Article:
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Linda Heemstra and Dennis Poirier (right), Lions Club president, react to a tough question about the Bay County Library System at last Wednesday's Lions meeting.

Libraries Need to Change, Heemstra Tells Lions; Elected Board Eyed

Millage Defeat 'Not A Vote Against Libraries,' is View of Supporters

December 3, 2006       Leave a Comment
By: Dave Rogers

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"Bay County people love their libraries," interim director Linda Heemstra told the Bay City Lions Club last Wednesday at the Kingfish Restaurant.

But, after an ultra-slim .004 percent defeat (198 votes out of 45,748 cast), voters indicated they want change.

Several members of the Lions Club noted that "the kids are going to suffer" from loss of library services.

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Mrs. Heemstra noted that it not only young people in school who will be deprived of service, but folks with low to moderate incomes, too. She said 51 percent of the households in Bay County don't have computers and noted how busy the computer rooms are at all the branches on a consistent basis.

Lion Vaughn Begick, a County Commissioner, wondered if a district library system with an elected board would make a difference. Under that system voters would elect library trustees directly instead of the present system of appointment of trustees by the County Commission.

"It's a real difficult long process and hard to get there," observed Mrs. Heemstra, noting that the library supporters and the Bay Area Chamber of Commerce studied such a proposal in 1992 that was not positively acted on by the library board so was dropped.

Forming a district library takes the positive vote on any two political entities in the county, such as the County Commission and the City Commission, or any combination of two small cities or any of the 14 townships.

Over the next few week, the Bay County Library System's five trustees will decide how to make cuts in service and personnel to meet the budget that must be reduced from $5.5 million to about $2.1 million annually, she said.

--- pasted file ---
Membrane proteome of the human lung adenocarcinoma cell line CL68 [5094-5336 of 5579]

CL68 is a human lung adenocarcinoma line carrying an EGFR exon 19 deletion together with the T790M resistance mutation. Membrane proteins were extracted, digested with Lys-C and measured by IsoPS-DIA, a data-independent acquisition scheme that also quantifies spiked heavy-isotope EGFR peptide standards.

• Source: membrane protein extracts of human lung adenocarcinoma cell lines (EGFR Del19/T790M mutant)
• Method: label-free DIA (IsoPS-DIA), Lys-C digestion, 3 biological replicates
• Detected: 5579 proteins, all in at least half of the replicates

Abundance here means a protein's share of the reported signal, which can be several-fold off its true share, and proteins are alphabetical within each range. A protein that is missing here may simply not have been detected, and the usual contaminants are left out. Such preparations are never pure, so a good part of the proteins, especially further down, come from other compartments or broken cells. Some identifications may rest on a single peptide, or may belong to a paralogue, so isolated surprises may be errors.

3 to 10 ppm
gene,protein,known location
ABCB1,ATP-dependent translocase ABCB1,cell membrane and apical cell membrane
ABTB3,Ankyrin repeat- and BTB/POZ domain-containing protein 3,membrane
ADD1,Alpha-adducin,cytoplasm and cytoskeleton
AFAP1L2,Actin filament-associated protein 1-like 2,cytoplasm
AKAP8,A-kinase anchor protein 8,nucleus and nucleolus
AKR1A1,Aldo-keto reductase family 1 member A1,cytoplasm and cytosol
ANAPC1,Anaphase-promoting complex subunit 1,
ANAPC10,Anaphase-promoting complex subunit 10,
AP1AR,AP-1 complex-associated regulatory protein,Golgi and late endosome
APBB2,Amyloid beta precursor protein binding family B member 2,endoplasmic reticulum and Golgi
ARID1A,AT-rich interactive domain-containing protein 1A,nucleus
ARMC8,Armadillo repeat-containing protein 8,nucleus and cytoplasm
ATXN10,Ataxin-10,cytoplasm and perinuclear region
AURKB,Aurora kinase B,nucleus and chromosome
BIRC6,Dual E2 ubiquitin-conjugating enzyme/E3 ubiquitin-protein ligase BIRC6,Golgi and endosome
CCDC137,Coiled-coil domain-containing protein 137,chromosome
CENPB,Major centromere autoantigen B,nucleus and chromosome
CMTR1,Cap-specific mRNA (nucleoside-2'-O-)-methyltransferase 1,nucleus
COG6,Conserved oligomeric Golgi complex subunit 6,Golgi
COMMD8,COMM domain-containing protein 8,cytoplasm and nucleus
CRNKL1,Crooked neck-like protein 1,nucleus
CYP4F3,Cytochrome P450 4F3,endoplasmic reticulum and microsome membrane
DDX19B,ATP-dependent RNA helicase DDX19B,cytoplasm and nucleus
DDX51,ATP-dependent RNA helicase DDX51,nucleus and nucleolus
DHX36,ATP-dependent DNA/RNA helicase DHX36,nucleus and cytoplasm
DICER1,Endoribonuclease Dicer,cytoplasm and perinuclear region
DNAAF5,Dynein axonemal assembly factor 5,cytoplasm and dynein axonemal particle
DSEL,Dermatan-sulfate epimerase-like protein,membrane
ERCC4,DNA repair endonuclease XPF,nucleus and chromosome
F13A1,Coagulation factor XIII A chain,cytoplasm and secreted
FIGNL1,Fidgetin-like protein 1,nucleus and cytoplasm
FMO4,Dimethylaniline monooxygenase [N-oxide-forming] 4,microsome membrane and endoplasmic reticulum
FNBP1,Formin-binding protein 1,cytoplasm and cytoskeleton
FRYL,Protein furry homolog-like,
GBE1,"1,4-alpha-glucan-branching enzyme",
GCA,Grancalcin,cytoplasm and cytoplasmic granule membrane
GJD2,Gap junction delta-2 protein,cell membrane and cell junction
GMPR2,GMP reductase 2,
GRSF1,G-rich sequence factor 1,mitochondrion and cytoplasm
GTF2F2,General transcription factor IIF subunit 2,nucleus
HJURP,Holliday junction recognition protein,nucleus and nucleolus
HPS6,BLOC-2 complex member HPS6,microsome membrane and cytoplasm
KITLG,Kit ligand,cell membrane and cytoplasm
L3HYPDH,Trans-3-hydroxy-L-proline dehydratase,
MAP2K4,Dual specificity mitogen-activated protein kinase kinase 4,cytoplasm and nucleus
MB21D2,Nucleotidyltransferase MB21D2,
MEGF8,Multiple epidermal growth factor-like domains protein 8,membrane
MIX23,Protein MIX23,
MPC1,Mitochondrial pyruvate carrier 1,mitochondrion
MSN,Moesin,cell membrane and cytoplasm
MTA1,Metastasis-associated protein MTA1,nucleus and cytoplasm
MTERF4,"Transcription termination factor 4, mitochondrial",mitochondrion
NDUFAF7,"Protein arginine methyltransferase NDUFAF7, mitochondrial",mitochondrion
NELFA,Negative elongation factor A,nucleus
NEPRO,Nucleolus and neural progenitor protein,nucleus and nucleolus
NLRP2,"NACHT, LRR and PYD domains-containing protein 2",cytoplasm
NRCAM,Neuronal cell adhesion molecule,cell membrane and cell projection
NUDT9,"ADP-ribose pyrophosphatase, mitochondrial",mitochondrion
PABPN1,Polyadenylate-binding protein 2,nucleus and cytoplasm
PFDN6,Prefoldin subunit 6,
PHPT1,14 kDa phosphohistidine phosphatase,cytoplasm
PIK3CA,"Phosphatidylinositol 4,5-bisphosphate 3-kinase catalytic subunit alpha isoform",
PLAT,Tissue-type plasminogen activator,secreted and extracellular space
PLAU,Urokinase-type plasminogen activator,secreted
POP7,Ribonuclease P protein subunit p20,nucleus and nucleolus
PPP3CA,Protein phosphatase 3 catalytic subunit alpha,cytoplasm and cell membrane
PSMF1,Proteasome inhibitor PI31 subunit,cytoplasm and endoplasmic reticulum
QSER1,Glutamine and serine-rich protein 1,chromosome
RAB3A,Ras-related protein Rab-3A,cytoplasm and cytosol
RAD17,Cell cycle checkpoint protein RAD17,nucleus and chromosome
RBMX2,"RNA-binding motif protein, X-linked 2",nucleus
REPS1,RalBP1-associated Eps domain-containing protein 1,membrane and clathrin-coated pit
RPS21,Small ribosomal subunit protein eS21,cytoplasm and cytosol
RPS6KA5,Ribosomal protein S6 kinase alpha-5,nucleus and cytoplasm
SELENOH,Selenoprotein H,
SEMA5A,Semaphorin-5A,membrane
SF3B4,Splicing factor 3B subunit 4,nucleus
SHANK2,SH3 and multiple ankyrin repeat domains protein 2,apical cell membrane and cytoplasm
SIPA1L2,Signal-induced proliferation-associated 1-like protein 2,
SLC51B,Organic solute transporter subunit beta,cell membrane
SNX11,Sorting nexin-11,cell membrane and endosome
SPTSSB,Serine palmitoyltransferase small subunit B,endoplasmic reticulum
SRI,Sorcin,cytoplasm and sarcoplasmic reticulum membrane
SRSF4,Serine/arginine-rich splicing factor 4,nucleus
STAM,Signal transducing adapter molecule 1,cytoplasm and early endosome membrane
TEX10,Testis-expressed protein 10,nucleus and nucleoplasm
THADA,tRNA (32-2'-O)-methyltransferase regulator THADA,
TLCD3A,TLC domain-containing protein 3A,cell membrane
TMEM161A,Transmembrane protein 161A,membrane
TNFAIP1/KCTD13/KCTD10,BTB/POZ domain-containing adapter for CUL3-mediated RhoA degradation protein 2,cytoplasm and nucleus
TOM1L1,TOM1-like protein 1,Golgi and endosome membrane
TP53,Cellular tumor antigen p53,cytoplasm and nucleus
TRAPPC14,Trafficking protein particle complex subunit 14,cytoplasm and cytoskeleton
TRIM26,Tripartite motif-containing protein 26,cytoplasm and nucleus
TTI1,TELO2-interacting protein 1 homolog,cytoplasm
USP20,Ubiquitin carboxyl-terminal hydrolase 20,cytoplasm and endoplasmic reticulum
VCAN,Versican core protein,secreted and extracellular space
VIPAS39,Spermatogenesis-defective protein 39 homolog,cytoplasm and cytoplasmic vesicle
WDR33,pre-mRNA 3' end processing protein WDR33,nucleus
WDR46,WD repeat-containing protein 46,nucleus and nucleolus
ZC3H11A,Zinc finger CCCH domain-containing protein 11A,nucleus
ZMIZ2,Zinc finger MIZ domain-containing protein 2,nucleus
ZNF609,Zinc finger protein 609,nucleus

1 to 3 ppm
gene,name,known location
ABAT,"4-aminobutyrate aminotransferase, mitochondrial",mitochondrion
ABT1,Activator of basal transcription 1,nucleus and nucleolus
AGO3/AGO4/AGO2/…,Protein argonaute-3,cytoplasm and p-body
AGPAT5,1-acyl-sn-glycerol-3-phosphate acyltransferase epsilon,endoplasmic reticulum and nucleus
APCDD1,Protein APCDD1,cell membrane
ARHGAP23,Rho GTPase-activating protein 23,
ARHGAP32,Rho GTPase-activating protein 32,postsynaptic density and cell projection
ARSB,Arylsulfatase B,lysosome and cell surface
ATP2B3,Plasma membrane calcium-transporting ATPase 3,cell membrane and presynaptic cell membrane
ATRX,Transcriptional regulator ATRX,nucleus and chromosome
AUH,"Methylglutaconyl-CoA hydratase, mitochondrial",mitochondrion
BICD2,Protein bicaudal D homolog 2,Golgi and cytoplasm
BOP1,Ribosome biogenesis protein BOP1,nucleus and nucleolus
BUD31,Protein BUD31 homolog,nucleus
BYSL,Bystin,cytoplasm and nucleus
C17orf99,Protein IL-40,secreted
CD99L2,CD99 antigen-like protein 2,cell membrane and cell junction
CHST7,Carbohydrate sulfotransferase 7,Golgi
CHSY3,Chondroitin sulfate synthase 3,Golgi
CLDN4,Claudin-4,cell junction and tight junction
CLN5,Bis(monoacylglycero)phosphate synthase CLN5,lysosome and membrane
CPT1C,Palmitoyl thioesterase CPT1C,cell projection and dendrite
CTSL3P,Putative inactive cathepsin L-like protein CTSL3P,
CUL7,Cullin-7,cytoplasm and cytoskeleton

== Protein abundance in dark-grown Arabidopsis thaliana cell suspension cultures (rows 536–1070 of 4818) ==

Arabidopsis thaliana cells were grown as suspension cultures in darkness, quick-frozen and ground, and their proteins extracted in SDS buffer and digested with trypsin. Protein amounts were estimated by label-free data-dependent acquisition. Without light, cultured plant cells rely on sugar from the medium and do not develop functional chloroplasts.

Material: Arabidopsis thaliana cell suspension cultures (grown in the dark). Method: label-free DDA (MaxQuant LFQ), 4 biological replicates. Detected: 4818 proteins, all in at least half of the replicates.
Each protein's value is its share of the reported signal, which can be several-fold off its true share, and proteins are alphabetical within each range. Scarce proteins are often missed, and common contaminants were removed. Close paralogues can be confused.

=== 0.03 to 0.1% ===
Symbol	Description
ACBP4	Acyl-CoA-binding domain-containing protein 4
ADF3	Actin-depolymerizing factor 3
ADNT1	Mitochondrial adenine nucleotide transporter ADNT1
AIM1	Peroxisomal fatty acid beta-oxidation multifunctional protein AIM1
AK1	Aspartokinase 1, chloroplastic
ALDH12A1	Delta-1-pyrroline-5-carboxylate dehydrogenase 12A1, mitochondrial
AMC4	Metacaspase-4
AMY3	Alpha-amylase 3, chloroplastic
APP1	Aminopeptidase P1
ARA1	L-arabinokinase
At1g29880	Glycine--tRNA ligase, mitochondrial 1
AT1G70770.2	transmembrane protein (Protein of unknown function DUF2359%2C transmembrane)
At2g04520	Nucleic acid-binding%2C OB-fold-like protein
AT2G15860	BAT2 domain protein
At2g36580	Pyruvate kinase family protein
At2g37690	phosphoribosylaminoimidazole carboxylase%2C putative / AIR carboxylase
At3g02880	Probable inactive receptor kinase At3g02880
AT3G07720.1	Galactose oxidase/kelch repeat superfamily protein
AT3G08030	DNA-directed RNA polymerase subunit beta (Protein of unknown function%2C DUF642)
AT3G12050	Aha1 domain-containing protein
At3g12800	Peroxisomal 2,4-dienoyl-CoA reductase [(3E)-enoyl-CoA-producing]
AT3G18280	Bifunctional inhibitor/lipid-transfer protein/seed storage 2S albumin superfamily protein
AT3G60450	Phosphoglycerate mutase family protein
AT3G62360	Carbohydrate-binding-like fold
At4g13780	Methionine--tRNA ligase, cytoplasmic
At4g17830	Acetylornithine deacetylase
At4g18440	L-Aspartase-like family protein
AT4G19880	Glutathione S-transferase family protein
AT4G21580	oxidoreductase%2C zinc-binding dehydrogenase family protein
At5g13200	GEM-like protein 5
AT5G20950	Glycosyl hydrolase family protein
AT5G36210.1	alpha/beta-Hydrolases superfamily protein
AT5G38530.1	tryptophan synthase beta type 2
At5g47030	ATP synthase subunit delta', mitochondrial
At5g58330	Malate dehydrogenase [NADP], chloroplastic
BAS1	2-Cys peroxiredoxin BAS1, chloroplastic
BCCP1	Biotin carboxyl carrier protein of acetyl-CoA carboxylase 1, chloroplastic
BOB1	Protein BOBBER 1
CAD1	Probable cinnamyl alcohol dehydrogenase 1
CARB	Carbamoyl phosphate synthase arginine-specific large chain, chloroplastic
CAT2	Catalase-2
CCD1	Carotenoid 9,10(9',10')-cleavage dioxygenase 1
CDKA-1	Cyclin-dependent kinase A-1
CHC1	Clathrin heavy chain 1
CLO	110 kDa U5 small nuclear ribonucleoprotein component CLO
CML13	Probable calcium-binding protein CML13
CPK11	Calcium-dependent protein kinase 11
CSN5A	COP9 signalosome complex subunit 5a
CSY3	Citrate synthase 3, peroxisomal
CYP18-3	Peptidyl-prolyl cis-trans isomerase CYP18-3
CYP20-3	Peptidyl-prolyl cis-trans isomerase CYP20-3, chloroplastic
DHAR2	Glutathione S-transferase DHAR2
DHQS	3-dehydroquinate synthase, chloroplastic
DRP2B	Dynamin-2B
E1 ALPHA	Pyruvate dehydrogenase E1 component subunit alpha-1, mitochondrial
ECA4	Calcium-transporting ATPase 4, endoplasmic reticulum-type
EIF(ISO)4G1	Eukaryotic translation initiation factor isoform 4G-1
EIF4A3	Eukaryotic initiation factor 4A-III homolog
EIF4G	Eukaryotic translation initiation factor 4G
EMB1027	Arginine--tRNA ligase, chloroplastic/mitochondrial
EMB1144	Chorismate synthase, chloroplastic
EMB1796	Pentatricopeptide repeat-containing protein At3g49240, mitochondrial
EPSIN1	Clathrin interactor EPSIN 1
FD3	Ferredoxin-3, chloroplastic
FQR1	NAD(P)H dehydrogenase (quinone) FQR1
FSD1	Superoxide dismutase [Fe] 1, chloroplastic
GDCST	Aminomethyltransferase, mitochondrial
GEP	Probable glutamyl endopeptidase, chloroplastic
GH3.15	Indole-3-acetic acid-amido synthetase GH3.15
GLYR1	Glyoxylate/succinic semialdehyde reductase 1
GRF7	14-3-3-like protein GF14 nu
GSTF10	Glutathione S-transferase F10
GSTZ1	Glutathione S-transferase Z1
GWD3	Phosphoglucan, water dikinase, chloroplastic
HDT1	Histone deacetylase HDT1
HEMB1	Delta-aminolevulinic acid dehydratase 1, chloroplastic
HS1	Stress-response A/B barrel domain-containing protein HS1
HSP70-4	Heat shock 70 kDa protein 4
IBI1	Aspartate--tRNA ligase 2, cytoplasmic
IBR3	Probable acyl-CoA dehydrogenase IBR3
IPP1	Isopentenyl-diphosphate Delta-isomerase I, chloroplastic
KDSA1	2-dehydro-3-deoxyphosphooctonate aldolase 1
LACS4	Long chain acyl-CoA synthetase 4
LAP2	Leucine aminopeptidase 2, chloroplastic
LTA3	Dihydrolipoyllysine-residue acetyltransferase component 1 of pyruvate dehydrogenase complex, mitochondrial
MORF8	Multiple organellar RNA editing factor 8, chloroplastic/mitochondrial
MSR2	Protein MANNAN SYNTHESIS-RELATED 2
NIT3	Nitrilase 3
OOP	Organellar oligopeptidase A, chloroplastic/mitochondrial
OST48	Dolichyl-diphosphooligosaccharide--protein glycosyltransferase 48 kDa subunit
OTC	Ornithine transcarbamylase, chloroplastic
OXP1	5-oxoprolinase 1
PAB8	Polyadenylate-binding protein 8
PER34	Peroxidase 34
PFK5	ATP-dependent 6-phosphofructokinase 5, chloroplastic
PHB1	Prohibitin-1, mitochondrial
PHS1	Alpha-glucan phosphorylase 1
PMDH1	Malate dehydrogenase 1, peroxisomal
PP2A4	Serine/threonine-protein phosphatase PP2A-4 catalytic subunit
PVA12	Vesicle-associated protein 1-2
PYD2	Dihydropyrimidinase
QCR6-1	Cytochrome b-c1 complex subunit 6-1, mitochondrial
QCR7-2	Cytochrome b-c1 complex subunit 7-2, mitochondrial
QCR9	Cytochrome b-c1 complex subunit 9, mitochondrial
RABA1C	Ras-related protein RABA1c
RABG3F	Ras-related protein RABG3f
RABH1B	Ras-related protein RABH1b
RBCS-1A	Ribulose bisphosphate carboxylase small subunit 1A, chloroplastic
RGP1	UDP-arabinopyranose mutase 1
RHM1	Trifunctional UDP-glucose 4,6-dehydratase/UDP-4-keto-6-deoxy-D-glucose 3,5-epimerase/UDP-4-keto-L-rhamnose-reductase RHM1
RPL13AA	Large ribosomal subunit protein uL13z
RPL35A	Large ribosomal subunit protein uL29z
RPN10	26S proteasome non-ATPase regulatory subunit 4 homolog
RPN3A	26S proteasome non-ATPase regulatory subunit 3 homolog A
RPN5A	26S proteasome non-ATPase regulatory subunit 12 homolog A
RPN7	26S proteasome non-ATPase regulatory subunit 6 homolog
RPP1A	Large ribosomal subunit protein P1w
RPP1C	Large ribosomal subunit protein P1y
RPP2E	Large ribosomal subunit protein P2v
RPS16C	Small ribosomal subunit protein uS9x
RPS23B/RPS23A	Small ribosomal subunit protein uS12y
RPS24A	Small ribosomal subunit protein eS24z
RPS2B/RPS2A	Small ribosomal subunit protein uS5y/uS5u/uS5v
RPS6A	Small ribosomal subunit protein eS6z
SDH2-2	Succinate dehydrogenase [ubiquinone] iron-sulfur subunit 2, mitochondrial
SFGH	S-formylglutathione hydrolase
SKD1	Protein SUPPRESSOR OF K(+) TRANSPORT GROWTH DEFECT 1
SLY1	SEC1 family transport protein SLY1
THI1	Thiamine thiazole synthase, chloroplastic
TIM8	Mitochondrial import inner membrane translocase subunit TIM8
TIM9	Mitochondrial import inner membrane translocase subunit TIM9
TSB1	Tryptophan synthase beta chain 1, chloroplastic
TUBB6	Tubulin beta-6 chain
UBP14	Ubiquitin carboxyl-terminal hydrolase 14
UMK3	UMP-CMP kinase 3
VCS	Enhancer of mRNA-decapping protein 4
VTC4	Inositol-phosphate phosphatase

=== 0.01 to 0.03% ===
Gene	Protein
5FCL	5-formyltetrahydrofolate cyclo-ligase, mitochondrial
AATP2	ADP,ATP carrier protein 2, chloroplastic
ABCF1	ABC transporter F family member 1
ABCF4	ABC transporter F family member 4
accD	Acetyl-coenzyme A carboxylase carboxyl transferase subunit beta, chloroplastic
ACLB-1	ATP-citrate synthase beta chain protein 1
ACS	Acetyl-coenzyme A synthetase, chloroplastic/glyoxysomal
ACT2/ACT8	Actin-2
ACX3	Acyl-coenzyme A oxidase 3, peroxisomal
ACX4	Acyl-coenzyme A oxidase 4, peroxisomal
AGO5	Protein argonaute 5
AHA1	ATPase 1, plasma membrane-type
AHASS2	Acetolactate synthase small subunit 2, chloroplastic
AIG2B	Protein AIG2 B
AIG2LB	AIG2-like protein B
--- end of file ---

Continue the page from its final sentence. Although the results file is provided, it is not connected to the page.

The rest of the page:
The defeat in the Nov. 7 election of a 1.2 mill renewal request means about $3.4 million less revenue per year, said Mrs. Heemstra.

"Our goal is to provide the three main population centers the maximum hours of library operations possible," said Mrs. Heemstra.

The closing scenarios range from the ridiculous to the sublime, from closing the main Wirt Library downtown entirely to leaving Wirt open 41 hours a week, opening Auburn and Pinconning 16 hours a week, closing Sage and South Side and taking the Bookmobile off the road. (Wirt is now open 68 hours a week.)

Another of seven possible schemes would open all branches one day a week. Yet another would leave Wirt open and park the Bookmobile in the parking lots of the other branches on a periodic basis.

Today, Monday, Dec. 4, all library branches will close at 2 p.m. for an emergency staff meeting from 3-5 p.m. at which all closing and other budgetary options will be discussed.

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"There will be drastic professional layoffs," said Mrs. Heemstra, noting that the annual meeting of the library board will be Dec. 13 and layoffs will take effect Dec. 31. "There will be a different look to the staff come Jan. 1, 2007."

She described the negativity that arose from a series of problems and issues as "a feeding frenzy" that contributed to the millage defeat. "I don't think people are against libraries, they were just expressing frustration at a lot of problems that arose," she said.

"There was a lot of misinformation out there," she said, referring to the election campaign. Some people thought the positive vote on building the libraries a few years ago also provided all the operating revenue. "Of the 2.2 mills, half went to construction and half to increased operating costs," she said.

"The people in this community who value libraries have the opportunity to for a grass roots effort to speak on what needs to be changed," she said.

The library system is not lavish or over-funded, she said, noting that Saginaw levies 4 mills for operating its five libraries and does not provide bookmobile service in a much smaller service area that the Bay County Library System.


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Dave Rogers

Dave Rogers is a former editorial writer for the Bay City Times and a widely read,
respected journalist/writer in and around Bay City.
(Contact Dave Via Email at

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